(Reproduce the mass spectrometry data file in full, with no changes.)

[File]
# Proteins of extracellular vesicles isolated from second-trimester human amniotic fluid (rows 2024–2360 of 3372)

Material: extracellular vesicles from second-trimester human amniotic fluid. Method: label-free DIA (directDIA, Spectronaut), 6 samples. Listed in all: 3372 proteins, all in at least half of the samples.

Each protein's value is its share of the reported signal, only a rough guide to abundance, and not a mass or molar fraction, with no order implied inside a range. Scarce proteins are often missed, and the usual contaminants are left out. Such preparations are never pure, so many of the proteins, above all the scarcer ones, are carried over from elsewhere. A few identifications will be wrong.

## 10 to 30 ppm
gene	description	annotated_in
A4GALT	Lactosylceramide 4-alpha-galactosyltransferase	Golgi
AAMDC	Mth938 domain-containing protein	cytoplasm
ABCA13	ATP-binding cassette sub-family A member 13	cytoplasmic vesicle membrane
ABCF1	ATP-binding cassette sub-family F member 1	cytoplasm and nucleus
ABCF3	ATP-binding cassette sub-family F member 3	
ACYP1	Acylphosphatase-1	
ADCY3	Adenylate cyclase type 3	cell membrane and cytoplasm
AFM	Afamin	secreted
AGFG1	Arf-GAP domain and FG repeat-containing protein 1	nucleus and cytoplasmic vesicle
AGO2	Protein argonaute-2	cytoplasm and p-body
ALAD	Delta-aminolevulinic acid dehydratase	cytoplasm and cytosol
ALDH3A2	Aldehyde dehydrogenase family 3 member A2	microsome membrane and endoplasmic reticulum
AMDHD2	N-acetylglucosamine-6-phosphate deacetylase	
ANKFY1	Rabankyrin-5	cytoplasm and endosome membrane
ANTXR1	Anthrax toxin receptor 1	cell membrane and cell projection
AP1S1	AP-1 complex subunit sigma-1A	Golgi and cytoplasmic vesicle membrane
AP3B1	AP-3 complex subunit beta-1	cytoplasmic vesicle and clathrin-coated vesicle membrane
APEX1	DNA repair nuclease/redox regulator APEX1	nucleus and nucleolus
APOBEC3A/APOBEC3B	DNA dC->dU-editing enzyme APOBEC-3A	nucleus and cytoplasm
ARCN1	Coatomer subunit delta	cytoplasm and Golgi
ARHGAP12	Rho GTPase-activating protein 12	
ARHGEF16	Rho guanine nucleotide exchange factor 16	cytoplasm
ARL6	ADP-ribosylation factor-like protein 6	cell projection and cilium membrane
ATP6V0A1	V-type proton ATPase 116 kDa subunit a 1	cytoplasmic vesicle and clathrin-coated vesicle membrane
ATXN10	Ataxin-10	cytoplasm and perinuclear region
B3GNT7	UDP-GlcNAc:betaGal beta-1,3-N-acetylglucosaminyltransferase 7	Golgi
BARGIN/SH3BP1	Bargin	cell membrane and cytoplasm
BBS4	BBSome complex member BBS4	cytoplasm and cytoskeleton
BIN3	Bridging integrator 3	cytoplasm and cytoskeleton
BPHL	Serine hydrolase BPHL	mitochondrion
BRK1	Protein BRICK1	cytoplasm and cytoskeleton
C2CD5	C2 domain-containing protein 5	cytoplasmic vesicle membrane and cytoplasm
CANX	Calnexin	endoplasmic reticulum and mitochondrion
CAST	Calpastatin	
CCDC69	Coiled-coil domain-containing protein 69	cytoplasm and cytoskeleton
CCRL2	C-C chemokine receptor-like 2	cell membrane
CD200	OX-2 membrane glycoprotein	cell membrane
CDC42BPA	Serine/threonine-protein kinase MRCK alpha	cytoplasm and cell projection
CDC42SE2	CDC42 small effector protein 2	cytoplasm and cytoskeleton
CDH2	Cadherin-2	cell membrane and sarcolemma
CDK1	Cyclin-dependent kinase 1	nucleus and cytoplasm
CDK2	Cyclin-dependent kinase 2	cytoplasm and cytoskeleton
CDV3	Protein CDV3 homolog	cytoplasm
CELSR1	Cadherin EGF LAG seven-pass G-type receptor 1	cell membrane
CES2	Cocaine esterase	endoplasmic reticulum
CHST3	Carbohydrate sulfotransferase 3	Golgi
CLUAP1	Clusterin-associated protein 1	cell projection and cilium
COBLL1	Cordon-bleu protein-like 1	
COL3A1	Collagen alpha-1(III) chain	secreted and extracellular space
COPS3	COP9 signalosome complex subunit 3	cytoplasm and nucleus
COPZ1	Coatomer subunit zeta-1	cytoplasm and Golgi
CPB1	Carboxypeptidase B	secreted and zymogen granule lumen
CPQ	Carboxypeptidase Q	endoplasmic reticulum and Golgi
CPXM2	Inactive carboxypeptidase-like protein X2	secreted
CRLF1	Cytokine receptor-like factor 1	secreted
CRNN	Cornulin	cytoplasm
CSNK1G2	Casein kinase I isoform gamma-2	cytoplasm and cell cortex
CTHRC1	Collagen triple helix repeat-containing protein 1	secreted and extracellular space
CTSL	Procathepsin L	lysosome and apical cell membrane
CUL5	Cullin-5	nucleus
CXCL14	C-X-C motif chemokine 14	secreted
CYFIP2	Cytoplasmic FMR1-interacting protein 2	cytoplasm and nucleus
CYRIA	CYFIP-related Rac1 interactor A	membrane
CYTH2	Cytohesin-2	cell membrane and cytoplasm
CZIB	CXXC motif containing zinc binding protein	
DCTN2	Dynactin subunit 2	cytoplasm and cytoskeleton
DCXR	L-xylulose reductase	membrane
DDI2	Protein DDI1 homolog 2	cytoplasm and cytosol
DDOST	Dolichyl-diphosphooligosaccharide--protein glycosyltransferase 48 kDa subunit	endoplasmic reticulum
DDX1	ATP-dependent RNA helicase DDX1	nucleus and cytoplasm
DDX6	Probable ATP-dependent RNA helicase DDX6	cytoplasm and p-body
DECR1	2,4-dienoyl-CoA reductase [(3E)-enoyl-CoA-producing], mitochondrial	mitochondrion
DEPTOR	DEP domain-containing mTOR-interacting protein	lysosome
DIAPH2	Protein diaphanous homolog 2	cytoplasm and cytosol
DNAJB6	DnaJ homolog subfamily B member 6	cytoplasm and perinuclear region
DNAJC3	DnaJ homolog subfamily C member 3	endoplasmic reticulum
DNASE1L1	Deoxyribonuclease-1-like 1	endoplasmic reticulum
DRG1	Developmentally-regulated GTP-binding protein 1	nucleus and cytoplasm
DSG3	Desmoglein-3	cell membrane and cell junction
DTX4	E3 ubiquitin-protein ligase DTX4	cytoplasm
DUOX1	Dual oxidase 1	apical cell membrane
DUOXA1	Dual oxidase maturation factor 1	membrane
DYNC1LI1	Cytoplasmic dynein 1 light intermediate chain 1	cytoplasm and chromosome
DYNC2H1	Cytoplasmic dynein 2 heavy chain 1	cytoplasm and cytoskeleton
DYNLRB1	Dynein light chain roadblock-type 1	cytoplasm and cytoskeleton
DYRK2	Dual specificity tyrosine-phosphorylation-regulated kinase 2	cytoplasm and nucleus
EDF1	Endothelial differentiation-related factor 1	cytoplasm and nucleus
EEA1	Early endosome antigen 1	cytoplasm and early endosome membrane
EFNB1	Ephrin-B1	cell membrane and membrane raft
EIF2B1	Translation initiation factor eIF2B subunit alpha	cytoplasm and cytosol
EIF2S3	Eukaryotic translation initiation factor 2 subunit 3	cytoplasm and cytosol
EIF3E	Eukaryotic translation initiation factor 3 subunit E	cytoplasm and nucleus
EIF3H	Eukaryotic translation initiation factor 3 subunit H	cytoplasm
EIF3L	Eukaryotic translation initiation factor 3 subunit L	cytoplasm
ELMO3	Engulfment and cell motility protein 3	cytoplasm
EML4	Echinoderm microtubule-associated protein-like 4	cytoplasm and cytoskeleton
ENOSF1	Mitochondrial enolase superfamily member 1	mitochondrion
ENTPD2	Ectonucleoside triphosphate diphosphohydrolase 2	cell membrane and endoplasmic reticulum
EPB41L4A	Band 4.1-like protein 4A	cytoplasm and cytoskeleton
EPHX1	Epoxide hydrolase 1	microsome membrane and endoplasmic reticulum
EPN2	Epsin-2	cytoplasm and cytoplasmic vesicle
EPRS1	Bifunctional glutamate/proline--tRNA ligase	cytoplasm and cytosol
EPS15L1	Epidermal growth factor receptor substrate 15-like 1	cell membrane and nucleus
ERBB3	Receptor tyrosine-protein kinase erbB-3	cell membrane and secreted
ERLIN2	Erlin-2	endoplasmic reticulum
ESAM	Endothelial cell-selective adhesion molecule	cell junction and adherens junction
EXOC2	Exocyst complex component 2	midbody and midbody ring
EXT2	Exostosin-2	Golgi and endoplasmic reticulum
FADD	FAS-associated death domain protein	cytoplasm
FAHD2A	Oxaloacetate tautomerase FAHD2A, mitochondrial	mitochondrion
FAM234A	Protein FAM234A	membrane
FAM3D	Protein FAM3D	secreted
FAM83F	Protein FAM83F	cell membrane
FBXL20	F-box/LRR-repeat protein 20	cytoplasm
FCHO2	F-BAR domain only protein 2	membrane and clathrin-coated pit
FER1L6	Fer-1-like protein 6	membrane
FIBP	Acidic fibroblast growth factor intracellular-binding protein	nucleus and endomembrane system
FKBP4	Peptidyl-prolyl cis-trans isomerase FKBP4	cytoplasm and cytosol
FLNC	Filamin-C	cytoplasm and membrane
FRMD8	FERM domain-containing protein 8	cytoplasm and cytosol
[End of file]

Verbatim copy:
# Proteins of extracellular vesicles isolated from second-trimester human amniotic fluid (rows 2024–2360 of 3372)

Material: extracellular vesicles from second-trimester human amniotic fluid. Method: label-free DIA (directDIA, Spectronaut), 6 samples. Listed in all: 3372 proteins, all in at least half of the samples.

Each protein's value is its share of the reported signal, only a rough guide to abundance, and not a mass or molar fraction, with no order implied inside a range. Scarce proteins are often missed, and the usual contaminants are left out. Such preparations are never pure, so many of the proteins, above all the scarcer ones, are carried over from elsewhere. A few identifications will be wrong.

## 10 to 30 ppm
gene	description	annotated_in
A4GALT	Lactosylceramide 4-alpha-galactosyltransferase	Golgi
AAMDC	Mth938 domain-containing protein	cytoplasm
ABCA13	ATP-binding cassette sub-family A member 13	cytoplasmic vesicle membrane
ABCF1	ATP-binding cassette sub-family F member 1	cytoplasm and nucleus
ABCF3	ATP-binding cassette sub-family F member 3	
ACYP1	Acylphosphatase-1	
ADCY3	Adenylate cyclase type 3	cell membrane and cytoplasm
AFM	Afamin	secreted
AGFG1	Arf-GAP domain and FG repeat-containing protein 1	nucleus and cytoplasmic vesicle
AGO2	Protein argonaute-2	cytoplasm and p-body
ALAD	Delta-aminolevulinic acid dehydratase	cytoplasm and cytosol
ALDH3A2	Aldehyde dehydrogenase family 3 member A2	microsome membrane and endoplasmic reticulum
AMDHD2	N-acetylglucosamine-6-phosphate deacetylase	
ANKFY1	Rabankyrin-5	cytoplasm and endosome membrane
ANTXR1	Anthrax toxin receptor 1	cell membrane and cell projection
AP1S1	AP-1 complex subunit sigma-1A	Golgi and cytoplasmic vesicle membrane
AP3B1	AP-3 complex subunit beta-1	cytoplasmic vesicle and clathrin-coated vesicle membrane
APEX1	DNA repair nuclease/redox regulator APEX1	nucleus and nucleolus
APOBEC3A/APOBEC3B	DNA dC->dU-editing enzyme APOBEC-3A	nucleus and cytoplasm
ARCN1	Coatomer subunit delta	cytoplasm and Golgi
ARHGAP12	Rho GTPase-activating protein 12	
ARHGEF16	Rho guanine nucleotide exchange factor 16	cytoplasm
ARL6	ADP-ribosylation factor-like protein 6	cell projection and cilium membrane
ATP6V0A1	V-type proton ATPase 116 kDa subunit a 1	cytoplasmic vesicle and clathrin-coated vesicle membrane
ATXN10	Ataxin-10	cytoplasm and perinuclear region
B3GNT7	UDP-GlcNAc:betaGal beta-1,3-N-acetylglucosaminyltransferase 7	Golgi
BARGIN/SH3BP1	Bargin	cell membrane and cytoplasm
BBS4	BBSome complex member BBS4	cytoplasm and cytoskeleton
BIN3	Bridging integrator 3	cytoplasm and cytoskeleton
BPHL	Serine hydrolase BPHL	mitochondrion
BRK1	Protein BRICK1	cytoplasm and cytoskeleton
C2CD5	C2 domain-containing protein 5	cytoplasmic vesicle membrane and cytoplasm
CANX	Calnexin	endoplasmic reticulum and mitochondrion
CAST	Calpastatin	
CCDC69	Coiled-coil domain-containing protein 69	cytoplasm and cytoskeleton
CCRL2	C-C chemokine receptor-like 2	cell membrane
CD200	OX-2 membrane glycoprotein	cell membrane
CDC42BPA	Serine/threonine-protein kinase MRCK alpha	cytoplasm and cell projection
CDC42SE2	CDC42 small effector protein 2	cytoplasm and cytoskeleton
CDH2	Cadherin-2	cell membrane and sarcolemma
CDK1	Cyclin-dependent kinase 1	nucleus and cytoplasm
CDK2	Cyclin-dependent kinase 2	cytoplasm and cytoskeleton
CDV3	Protein CDV3 homolog	cytoplasm
CELSR1	Cadherin EGF LAG seven-pass G-type receptor 1	cell membrane
CES2	Cocaine esterase	endoplasmic reticulum
CHST3	Carbohydrate sulfotransferase 3	Golgi
CLUAP1	Clusterin-associated protein 1	cell projection and cilium
COBLL1	Cordon-bleu protein-like 1	
COL3A1	Collagen alpha-1(III) chain	secreted and extracellular space
COPS3	COP9 signalosome complex subunit 3	cytoplasm and nucleus
COPZ1	Coatomer subunit zeta-1	cytoplasm and Golgi
CPB1	Carboxypeptidase B	secreted and zymogen granule lumen
CPQ	Carboxypeptidase Q	endoplasmic reticulum and Golgi
CPXM2	Inactive carboxypeptidase-like protein X2	secreted
CRLF1	Cytokine receptor-like factor 1	secreted
CRNN	Cornulin	cytoplasm
CSNK1G2	Casein kinase I isoform gamma-2	cytoplasm and cell cortex
CTHRC1	Collagen triple helix repeat-containing protein 1	secreted and extracellular space
CTSL	Procathepsin L	lysosome and apical cell membrane
CUL5	Cullin-5	nucleus
CXCL14	C-X-C motif chemokine 14	secreted
CYFIP2	Cytoplasmic FMR1-interacting protein 2	cytoplasm and nucleus
CYRIA	CYFIP-related Rac1 interactor A	membrane
CYTH2	Cytohesin-2	cell membrane and cytoplasm
CZIB	CXXC motif containing zinc binding protein	
DCTN2	Dynactin subunit 2	cytoplasm and cytoskeleton
DCXR	L-xylulose reductase	membrane
DDI2	Protein DDI1 homolog 2	cytoplasm and cytosol
DDOST	Dolichyl-diphosphooligosaccharide--protein glycosyltransferase 48 kDa subunit	endoplasmic reticulum
DDX1	ATP-dependent RNA helicase DDX1	nucleus and cytoplasm
DDX6	Probable ATP-dependent RNA helicase DDX6	cytoplasm and p-body
DECR1	2,4-dienoyl-CoA reductase [(3E)-enoyl-CoA-producing], mitochondrial	mitochondrion
DEPTOR	DEP domain-containing mTOR-interacting protein	lysosome
DIAPH2	Protein diaphanous homolog 2	cytoplasm and cytosol
DNAJB6	DnaJ homolog subfamily B member 6	cytoplasm and perinuclear region
DNAJC3	DnaJ homolog subfamily C member 3	endoplasmic reticulum
DNASE1L1	Deoxyribonuclease-1-like 1	endoplasmic reticulum
DRG1	Developmentally-regulated GTP-binding protein 1	nucleus and cytoplasm
DSG3	Desmoglein-3	cell membrane and cell junction
DTX4	E3 ubiquitin-protein ligase DTX4	cytoplasm
DUOX1	Dual oxidase 1	apical cell membrane
DUOXA1	Dual oxidase maturation factor 1	membrane
DYNC1LI1	Cytoplasmic dynein 1 light intermediate chain 1	cytoplasm and chromosome
DYNC2H1	Cytoplasmic dynein 2 heavy chain 1	cytoplasm and cytoskeleton
DYNLRB1	Dynein light chain roadblock-type 1	cytoplasm and cytoskeleton
DYRK2	Dual specificity tyrosine-phosphorylation-regulated kinase 2	cytoplasm and nucleus
EDF1	Endothelial differentiation-related factor 1	cytoplasm and nucleus
EEA1	Early endosome antigen 1	cytoplasm and early endosome membrane
EFNB1	Ephrin-B1	cell membrane and membrane raft
EIF2B1	Translation initiation factor eIF2B subunit alpha	cytoplasm and cytosol
EIF2S3	Eukaryotic translation initiation factor 2 subunit 3	cytoplasm and cytosol
EIF3E	Eukaryotic translation initiation factor 3 subunit E	cytoplasm and nucleus
EIF3H	Eukaryotic translation initiation factor 3 subunit H	cytoplasm
EIF3L	Eukaryotic translation initiation factor 3 subunit L	cytoplasm
ELMO3	Engulfment and cell motility protein 3	cytoplasm
EML4	Echinoderm microtubule-associated protein-like 4	cytoplasm and cytoskeleton
ENOSF1	Mitochondrial enolase superfamily member 1	mitochondrion
ENTPD2	Ectonucleoside triphosphate diphosphohydrolase 2	cell membrane and endoplasmic reticulum
EPB41L4A	Band 4.1-like protein 4A	cytoplasm and cytoskeleton
EPHX1	Epoxide hydrolase 1	microsome membrane and endoplasmic reticulum
EPN2	Epsin-2	cytoplasm and cytoplasmic vesicle
EPRS1	Bifunctional glutamate/proline--tRNA ligase	cytoplasm and cytosol
EPS15L1	Epidermal growth factor receptor substrate 15-like 1	cell membrane and nucleus
ERBB3	Receptor tyrosine-protein kinase erbB-3	cell membrane and secreted
ERLIN2	Erlin-2	endoplasmic reticulum
ESAM	Endothelial cell-selective adhesion molecule	cell junction and adherens junction
EXOC2	Exocyst complex component 2	midbody and midbody ring
EXT2	Exostosin-2	Golgi and endoplasmic reticulum
FADD	FAS-associated death domain protein	cytoplasm
FAHD2A	Oxaloacetate tautomerase FAHD2A, mitochondrial	mitochondrion
FAM234A	Protein FAM234A	membrane
FAM3D	Protein FAM3D	secreted
FAM83F	Protein FAM83F	cell membrane
FBXL20	F-box/LRR-repeat protein 20	cytoplasm
FCHO2	F-BAR domain only protein 2	membrane and clathrin-coated pit
FER1L6	Fer-1-like protein 6	membrane
FIBP	Acidic fibroblast growth factor intracellular-binding protein	nucleus and endomembrane system
FKBP4	Peptidyl-prolyl cis-trans isomerase FKBP4	cytoplasm and cytosol
FLNC	Filamin-C	cytoplasm and membrane
FRMD8	FERM domain-containing protein 8	cytoplasm and cytosol